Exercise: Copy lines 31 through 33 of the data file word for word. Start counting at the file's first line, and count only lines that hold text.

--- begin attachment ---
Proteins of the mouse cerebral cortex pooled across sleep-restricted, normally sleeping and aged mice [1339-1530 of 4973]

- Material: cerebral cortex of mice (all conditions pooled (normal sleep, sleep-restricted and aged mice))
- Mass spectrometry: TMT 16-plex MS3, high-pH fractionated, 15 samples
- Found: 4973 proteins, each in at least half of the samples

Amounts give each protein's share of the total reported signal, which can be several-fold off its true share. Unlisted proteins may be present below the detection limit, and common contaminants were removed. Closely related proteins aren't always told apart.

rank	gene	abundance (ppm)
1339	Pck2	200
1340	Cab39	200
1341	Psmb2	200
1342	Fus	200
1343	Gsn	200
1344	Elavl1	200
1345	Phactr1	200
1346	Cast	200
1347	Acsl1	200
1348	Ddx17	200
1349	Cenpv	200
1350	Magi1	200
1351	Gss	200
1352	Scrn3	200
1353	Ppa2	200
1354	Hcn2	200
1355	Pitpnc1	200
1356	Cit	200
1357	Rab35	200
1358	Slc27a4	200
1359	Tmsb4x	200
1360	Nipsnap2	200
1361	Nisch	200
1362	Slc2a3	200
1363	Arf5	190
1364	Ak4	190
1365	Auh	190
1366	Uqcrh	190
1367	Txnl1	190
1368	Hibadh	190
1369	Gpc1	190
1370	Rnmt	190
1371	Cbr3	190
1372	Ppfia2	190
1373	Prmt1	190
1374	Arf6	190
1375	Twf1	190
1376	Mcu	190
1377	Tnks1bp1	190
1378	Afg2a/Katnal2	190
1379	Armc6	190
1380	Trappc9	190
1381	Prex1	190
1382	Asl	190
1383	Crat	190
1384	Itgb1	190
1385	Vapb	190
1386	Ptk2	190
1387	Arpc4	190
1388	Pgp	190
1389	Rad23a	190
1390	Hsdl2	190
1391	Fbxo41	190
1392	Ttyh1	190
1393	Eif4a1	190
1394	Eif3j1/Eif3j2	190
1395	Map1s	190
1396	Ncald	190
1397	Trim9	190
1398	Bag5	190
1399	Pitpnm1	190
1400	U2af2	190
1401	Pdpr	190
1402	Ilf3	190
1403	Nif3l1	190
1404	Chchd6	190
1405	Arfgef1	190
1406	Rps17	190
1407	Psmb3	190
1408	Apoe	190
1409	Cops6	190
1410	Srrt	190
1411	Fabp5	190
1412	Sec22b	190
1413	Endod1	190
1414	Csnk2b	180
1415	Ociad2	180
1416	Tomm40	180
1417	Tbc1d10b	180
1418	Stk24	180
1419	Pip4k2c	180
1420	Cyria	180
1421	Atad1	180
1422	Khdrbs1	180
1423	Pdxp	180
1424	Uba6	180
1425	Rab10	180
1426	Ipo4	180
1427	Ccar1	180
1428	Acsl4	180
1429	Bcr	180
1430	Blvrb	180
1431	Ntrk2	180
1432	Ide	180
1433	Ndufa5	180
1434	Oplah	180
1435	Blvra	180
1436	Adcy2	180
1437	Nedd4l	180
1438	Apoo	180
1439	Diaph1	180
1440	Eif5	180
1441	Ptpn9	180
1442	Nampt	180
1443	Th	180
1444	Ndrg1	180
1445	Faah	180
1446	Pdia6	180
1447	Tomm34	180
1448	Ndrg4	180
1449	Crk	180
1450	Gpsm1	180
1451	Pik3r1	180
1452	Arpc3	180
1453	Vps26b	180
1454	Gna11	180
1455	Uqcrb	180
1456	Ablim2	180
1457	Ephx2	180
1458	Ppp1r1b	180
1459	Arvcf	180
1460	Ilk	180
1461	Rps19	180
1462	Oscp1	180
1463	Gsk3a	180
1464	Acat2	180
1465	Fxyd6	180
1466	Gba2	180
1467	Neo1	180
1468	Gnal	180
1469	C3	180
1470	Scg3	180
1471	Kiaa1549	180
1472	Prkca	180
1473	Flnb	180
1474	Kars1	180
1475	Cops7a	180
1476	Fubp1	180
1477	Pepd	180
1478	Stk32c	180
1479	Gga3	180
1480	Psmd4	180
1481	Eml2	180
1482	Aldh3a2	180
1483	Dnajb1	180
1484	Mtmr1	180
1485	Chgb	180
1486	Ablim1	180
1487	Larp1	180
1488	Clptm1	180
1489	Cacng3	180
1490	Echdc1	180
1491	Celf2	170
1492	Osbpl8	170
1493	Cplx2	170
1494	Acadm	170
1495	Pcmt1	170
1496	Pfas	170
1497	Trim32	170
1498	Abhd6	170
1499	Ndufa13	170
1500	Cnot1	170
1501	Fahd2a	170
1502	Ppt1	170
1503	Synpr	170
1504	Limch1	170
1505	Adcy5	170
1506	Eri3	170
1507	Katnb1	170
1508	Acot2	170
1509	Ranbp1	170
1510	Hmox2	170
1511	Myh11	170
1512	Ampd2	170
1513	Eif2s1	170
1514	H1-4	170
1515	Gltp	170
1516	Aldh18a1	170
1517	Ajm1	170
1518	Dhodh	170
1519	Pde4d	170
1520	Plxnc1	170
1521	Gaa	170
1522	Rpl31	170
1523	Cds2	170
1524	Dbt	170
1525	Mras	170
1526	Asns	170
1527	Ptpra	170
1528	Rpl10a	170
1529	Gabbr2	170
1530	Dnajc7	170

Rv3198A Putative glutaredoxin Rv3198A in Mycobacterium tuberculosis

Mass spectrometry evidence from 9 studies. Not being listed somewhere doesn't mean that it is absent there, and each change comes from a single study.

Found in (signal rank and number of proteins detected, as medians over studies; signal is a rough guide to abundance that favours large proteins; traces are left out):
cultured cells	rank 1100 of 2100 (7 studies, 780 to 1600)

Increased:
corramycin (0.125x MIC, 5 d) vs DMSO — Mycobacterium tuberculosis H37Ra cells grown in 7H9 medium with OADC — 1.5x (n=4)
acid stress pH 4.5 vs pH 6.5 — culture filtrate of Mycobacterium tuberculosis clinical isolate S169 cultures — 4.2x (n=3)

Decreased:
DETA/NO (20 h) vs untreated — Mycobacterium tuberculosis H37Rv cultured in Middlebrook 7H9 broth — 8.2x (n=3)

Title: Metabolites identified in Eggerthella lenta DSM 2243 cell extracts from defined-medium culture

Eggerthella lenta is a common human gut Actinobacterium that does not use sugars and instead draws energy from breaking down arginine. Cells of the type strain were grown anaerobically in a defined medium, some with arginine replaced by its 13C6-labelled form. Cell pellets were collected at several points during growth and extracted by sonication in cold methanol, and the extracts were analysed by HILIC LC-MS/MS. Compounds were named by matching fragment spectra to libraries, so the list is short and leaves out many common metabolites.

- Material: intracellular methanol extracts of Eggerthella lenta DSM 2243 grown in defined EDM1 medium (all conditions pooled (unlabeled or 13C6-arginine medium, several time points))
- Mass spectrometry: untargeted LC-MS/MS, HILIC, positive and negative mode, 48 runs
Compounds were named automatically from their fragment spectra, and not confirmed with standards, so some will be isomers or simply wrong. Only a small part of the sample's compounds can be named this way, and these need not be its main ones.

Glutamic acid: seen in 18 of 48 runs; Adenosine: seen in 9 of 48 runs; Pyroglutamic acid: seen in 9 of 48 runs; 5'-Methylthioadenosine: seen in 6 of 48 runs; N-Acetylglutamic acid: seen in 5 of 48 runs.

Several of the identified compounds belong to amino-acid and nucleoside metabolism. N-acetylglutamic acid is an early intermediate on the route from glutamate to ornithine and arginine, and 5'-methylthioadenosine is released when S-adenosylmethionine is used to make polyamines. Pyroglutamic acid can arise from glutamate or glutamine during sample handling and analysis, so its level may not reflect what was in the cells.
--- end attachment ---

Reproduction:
1363	Arf5	190
1364	Ak4	190
1365	Auh	190